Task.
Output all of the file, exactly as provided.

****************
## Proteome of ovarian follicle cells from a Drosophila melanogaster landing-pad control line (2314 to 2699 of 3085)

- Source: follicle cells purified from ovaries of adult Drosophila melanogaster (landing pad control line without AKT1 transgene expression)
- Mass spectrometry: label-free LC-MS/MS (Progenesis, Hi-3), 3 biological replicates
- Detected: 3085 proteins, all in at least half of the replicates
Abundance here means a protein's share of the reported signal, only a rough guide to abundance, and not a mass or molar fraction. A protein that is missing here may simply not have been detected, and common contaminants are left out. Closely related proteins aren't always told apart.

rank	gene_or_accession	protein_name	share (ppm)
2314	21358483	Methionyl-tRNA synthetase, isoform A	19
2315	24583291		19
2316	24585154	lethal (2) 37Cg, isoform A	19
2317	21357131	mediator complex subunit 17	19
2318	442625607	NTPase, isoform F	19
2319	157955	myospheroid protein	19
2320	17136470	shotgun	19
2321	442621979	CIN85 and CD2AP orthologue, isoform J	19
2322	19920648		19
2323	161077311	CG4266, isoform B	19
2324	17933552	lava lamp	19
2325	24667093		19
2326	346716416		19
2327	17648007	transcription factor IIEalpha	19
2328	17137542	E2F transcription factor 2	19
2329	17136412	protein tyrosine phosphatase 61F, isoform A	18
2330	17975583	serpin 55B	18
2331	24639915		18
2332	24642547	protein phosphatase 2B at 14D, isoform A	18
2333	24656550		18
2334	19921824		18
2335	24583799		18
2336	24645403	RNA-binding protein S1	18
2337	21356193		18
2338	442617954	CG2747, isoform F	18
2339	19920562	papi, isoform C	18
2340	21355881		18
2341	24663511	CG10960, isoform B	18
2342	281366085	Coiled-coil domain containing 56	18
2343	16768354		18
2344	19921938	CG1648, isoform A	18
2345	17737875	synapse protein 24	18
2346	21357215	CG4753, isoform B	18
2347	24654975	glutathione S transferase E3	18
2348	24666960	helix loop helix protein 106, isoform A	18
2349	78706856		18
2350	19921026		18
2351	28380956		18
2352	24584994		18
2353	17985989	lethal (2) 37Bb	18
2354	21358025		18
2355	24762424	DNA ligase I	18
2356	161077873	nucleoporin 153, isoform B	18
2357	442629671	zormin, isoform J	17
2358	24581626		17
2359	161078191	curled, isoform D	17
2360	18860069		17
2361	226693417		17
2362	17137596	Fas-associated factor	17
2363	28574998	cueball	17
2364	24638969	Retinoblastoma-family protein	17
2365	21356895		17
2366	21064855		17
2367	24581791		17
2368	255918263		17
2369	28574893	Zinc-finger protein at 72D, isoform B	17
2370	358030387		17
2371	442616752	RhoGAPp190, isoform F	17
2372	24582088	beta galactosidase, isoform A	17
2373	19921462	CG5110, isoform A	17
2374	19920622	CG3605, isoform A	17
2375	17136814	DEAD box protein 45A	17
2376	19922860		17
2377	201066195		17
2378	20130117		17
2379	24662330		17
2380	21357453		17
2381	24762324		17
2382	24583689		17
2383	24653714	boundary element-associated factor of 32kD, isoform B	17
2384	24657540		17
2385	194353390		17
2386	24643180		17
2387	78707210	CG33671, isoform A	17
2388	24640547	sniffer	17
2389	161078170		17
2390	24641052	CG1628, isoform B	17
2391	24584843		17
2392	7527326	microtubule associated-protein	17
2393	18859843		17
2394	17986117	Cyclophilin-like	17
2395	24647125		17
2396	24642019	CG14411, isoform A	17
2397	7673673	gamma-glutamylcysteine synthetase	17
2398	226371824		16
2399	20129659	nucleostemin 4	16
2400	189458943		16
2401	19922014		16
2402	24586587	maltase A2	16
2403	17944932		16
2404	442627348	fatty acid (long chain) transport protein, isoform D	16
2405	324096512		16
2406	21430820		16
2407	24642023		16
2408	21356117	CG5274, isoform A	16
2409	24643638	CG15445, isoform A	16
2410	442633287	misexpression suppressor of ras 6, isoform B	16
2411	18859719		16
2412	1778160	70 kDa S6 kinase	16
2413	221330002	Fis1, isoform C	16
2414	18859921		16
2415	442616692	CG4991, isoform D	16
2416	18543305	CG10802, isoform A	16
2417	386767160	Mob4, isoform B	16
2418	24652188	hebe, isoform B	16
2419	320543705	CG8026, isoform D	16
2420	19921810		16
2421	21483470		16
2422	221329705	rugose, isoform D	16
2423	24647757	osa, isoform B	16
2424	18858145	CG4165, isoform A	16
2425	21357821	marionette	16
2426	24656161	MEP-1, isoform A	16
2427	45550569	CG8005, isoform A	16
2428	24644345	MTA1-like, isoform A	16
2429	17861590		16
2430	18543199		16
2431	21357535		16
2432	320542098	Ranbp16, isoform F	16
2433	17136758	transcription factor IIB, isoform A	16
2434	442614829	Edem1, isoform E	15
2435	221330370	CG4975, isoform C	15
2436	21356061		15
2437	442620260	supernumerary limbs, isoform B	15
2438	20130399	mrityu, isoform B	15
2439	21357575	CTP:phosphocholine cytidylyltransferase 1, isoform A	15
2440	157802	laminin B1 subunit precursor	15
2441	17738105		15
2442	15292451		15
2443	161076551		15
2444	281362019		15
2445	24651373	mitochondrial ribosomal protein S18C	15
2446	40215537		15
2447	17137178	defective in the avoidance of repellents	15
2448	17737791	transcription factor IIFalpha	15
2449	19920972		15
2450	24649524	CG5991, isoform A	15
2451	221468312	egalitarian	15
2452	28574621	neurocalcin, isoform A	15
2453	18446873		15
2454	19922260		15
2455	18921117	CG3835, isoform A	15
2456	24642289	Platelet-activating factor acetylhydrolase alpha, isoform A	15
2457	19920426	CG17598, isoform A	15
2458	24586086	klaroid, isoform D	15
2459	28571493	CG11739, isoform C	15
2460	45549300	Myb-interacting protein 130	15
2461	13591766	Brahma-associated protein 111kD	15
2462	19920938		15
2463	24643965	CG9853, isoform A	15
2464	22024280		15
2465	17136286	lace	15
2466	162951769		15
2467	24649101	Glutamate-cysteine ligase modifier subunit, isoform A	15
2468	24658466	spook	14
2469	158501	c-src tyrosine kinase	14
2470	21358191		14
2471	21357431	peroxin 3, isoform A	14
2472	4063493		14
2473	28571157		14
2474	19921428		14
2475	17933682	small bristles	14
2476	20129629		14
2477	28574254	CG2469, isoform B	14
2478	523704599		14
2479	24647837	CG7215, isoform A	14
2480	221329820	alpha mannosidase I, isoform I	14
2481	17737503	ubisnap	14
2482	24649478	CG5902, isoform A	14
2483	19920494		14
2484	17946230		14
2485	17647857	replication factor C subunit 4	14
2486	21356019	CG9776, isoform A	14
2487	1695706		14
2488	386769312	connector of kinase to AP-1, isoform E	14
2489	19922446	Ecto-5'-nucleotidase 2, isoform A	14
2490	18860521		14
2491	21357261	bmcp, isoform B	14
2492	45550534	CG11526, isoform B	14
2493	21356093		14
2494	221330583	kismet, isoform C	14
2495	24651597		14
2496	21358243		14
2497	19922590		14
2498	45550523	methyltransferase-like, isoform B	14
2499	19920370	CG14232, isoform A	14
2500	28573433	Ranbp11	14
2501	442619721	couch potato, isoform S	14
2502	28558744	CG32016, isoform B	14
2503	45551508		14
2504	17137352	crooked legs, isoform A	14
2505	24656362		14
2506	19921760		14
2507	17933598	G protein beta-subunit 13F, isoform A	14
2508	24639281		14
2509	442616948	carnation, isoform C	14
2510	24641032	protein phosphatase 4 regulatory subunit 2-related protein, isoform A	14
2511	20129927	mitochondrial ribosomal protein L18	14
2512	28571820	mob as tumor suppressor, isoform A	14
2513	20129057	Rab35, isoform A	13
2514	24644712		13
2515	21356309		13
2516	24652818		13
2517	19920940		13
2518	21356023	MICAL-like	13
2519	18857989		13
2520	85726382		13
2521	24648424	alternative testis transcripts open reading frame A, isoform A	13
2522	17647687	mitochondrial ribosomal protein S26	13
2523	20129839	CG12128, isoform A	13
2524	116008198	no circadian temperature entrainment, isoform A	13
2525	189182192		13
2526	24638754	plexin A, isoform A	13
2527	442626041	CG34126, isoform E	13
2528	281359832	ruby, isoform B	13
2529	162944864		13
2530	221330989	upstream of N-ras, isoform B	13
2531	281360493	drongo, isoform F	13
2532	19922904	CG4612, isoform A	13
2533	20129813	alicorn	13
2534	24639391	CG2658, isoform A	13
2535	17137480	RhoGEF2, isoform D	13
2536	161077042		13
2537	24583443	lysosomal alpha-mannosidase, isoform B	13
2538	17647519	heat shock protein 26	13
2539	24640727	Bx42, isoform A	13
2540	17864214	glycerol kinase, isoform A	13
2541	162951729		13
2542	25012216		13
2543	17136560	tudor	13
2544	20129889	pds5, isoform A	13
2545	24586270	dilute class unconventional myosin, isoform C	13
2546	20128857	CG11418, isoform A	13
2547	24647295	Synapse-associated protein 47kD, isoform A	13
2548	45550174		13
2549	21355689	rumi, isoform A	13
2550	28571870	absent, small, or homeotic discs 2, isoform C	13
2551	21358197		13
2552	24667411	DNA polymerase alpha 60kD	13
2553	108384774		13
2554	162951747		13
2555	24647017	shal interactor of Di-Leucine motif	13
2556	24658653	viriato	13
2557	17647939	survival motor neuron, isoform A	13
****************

## Proteome of ovarian follicle cells from a Drosophila melanogaster landing-pad control line (2314 to 2699 of 3085)

- Source: follicle cells purified from ovaries of adult Drosophila melanogaster (landing pad control line without AKT1 transgene expression)
- Mass spectrometry: label-free LC-MS/MS (Progenesis, Hi-3), 3 biological replicates
- Detected: 3085 proteins, all in at least half of the replicates
Abundance here means a protein's share of the reported signal, only a rough guide to abundance, and not a mass or molar fraction. A protein that is missing here may simply not have been detected, and common contaminants are left out. Closely related proteins aren't always told apart.

rank	gene_or_accession	protein_name	share (ppm)
2314	21358483	Methionyl-tRNA synthetase, isoform A	19
2315	24583291		19
2316	24585154	lethal (2) 37Cg, isoform A	19
2317	21357131	mediator complex subunit 17	19
2318	442625607	NTPase, isoform F	19
2319	157955	myospheroid protein	19
2320	17136470	shotgun	19
2321	442621979	CIN85 and CD2AP orthologue, isoform J	19
2322	19920648		19
2323	161077311	CG4266, isoform B	19
2324	17933552	lava lamp	19
2325	24667093		19
2326	346716416		19
2327	17648007	transcription factor IIEalpha	19
2328	17137542	E2F transcription factor 2	19
2329	17136412	protein tyrosine phosphatase 61F, isoform A	18
2330	17975583	serpin 55B	18
2331	24639915		18
2332	24642547	protein phosphatase 2B at 14D, isoform A	18
2333	24656550		18
2334	19921824		18
2335	24583799		18
2336	24645403	RNA-binding protein S1	18
2337	21356193		18
2338	442617954	CG2747, isoform F	18
2339	19920562	papi, isoform C	18
2340	21355881		18
2341	24663511	CG10960, isoform B	18
2342	281366085	Coiled-coil domain containing 56	18
2343	16768354		18
2344	19921938	CG1648, isoform A	18
2345	17737875	synapse protein 24	18
2346	21357215	CG4753, isoform B	18
2347	24654975	glutathione S transferase E3	18
2348	24666960	helix loop helix protein 106, isoform A	18
2349	78706856		18
2350	19921026		18
2351	28380956		18
2352	24584994		18
2353	17985989	lethal (2) 37Bb	18
2354	21358025		18
2355	24762424	DNA ligase I	18
2356	161077873	nucleoporin 153, isoform B	18
2357	442629671	zormin, isoform J	17
2358	24581626		17
2359	161078191	curled, isoform D	17
2360	18860069		17
2361	226693417		17
2362	17137596	Fas-associated factor	17
2363	28574998	cueball	17
2364	24638969	Retinoblastoma-family protein	17
2365	21356895		17
2366	21064855		17
2367	24581791		17
2368	255918263		17
2369	28574893	Zinc-finger protein at 72D, isoform B	17
2370	358030387		17
2371	442616752	RhoGAPp190, isoform F	17
2372	24582088	beta galactosidase, isoform A	17
2373	19921462	CG5110, isoform A	17
2374	19920622	CG3605, isoform A	17
2375	17136814	DEAD box protein 45A	17
2376	19922860		17
2377	201066195		17
2378	20130117		17
2379	24662330		17
2380	21357453		17
2381	24762324		17
2382	24583689		17
2383	24653714	boundary element-associated factor of 32kD, isoform B	17
2384	24657540		17
2385	194353390		17
2386	24643180		17
2387	78707210	CG33671, isoform A	17
2388	24640547	sniffer	17
2389	161078170		17
2390	24641052	CG1628, isoform B	17
2391	24584843		17
2392	7527326	microtubule associated-protein	17
2393	18859843		17
2394	17986117	Cyclophilin-like	17
2395	24647125		17
2396	24642019	CG14411, isoform A	17
2397	7673673	gamma-glutamylcysteine synthetase	17
2398	226371824		16
2399	20129659	nucleostemin 4	16
2400	189458943		16
2401	19922014		16
2402	24586587	maltase A2	16
2403	17944932		16
2404	442627348	fatty acid (long chain) transport protein, isoform D	16
2405	324096512		16
2406	21430820		16
2407	24642023		16
2408	21356117	CG5274, isoform A	16
2409	24643638	CG15445, isoform A	16
2410	442633287	misexpression suppressor of ras 6, isoform B	16
2411	18859719		16
2412	1778160	70 kDa S6 kinase	16
2413	221330002	Fis1, isoform C	16
2414	18859921		16
2415	442616692	CG4991, isoform D	16
2416	18543305	CG10802, isoform A	16
2417	386767160	Mob4, isoform B	16
2418	24652188	hebe, isoform B	16
2419	320543705	CG8026, isoform D	16
2420	19921810		16
2421	21483470		16
2422	221329705	rugose, isoform D	16
2423	24647757	osa, isoform B	16
2424	18858145	CG4165, isoform A	16
2425	21357821	marionette	16
2426	24656161	MEP-1, isoform A	16
2427	45550569	CG8005, isoform A	16
2428	24644345	MTA1-like, isoform A	16
2429	17861590		16
2430	18543199		16
2431	21357535		16
2432	320542098	Ranbp16, isoform F	16
2433	17136758	transcription factor IIB, isoform A	16
2434	442614829	Edem1, isoform E	15
2435	221330370	CG4975, isoform C	15
2436	21356061		15
2437	442620260	supernumerary limbs, isoform B	15
2438	20130399	mrityu, isoform B	15
2439	21357575	CTP:phosphocholine cytidylyltransferase 1, isoform A	15
2440	157802	laminin B1 subunit precursor	15
2441	17738105		15
2442	15292451		15
2443	161076551		15
2444	281362019		15
2445	24651373	mitochondrial ribosomal protein S18C	15
2446	40215537		15
2447	17137178	defective in the avoidance of repellents	15
2448	17737791	transcription factor IIFalpha	15
2449	19920972		15
2450	24649524	CG5991, isoform A	15
2451	221468312	egalitarian	15
2452	28574621	neurocalcin, isoform A	15
2453	18446873		15
2454	19922260		15
2455	18921117	CG3835, isoform A	15
2456	24642289	Platelet-activating factor acetylhydrolase alpha, isoform A	15
2457	19920426	CG17598, isoform A	15
2458	24586086	klaroid, isoform D	15
2459	28571493	CG11739, isoform C	15
2460	45549300	Myb-interacting protein 130	15
2461	13591766	Brahma-associated protein 111kD	15
2462	19920938		15
2463	24643965	CG9853, isoform A	15
2464	22024280		15
2465	17136286	lace	15
2466	162951769		15
2467	24649101	Glutamate-cysteine ligase modifier subunit, isoform A	15
2468	24658466	spook	14
2469	158501	c-src tyrosine kinase	14
2470	21358191		14
2471	21357431	peroxin 3, isoform A	14
2472	4063493		14
2473	28571157		14
2474	19921428		14
2475	17933682	small bristles	14
2476	20129629		14
2477	28574254	CG2469, isoform B	14
2478	523704599		14
2479	24647837	CG7215, isoform A	14
2480	221329820	alpha mannosidase I, isoform I	14
2481	17737503	ubisnap	14
2482	24649478	CG5902, isoform A	14
2483	19920494		14
2484	17946230		14
2485	17647857	replication factor C subunit 4	14
2486	21356019	CG9776, isoform A	14
2487	1695706		14
2488	386769312	connector of kinase to AP-1, isoform E	14
2489	19922446	Ecto-5'-nucleotidase 2, isoform A	14
2490	18860521		14
2491	21357261	bmcp, isoform B	14
2492	45550534	CG11526, isoform B	14
2493	21356093		14
2494	221330583	kismet, isoform C	14
2495	24651597		14
2496	21358243		14
2497	19922590		14
2498	45550523	methyltransferase-like, isoform B	14
2499	19920370	CG14232, isoform A	14
2500	28573433	Ranbp11	14
2501	442619721	couch potato, isoform S	14
2502	28558744	CG32016, isoform B	14
2503	45551508		14
2504	17137352	crooked legs, isoform A	14
2505	24656362		14
2506	19921760		14
2507	17933598	G protein beta-subunit 13F, isoform A	14
2508	24639281		14
2509	442616948	carnation, isoform C	14
2510	24641032	protein phosphatase 4 regulatory subunit 2-related protein, isoform A	14
2511	20129927	mitochondrial ribosomal protein L18	14
2512	28571820	mob as tumor suppressor, isoform A	14
2513	20129057	Rab35, isoform A	13
2514	24644712		13
2515	21356309		13
2516	24652818		13
2517	19920940		13
2518	21356023	MICAL-like	13
2519	18857989		13
2520	85726382		13
2521	24648424	alternative testis transcripts open reading frame A, isoform A	13
2522	17647687	mitochondrial ribosomal protein S26	13
2523	20129839	CG12128, isoform A	13
2524	116008198	no circadian temperature entrainment, isoform A	13
2525	189182192		13
2526	24638754	plexin A, isoform A	13
2527	442626041	CG34126, isoform E	13
2528	281359832	ruby, isoform B	13
2529	162944864		13
2530	221330989	upstream of N-ras, isoform B	13
2531	281360493	drongo, isoform F	13
2532	19922904	CG4612, isoform A	13
2533	20129813	alicorn	13
2534	24639391	CG2658, isoform A	13
2535	17137480	RhoGEF2, isoform D	13
2536	161077042		13
2537	24583443	lysosomal alpha-mannosidase, isoform B	13
2538	17647519	heat shock protein 26	13
2539	24640727	Bx42, isoform A	13
2540	17864214	glycerol kinase, isoform A	13
2541	162951729		13
2542	25012216		13
2543	17136560	tudor	13
2544	20129889	pds5, isoform A	13
2545	24586270	dilute class unconventional myosin, isoform C	13
2546	20128857	CG11418, isoform A	13
2547	24647295	Synapse-associated protein 47kD, isoform A	13
2548	45550174		13
2549	21355689	rumi, isoform A	13
2550	28571870	absent, small, or homeotic discs 2, isoform C	13
2551	21358197		13
2552	24667411	DNA polymerase alpha 60kD	13
2553	108384774		13
2554	162951747		13
2555	24647017	shal interactor of Di-Leucine motif	13
2556	24658653	viriato	13
2557	17647939	survival motor neuron, isoform A	13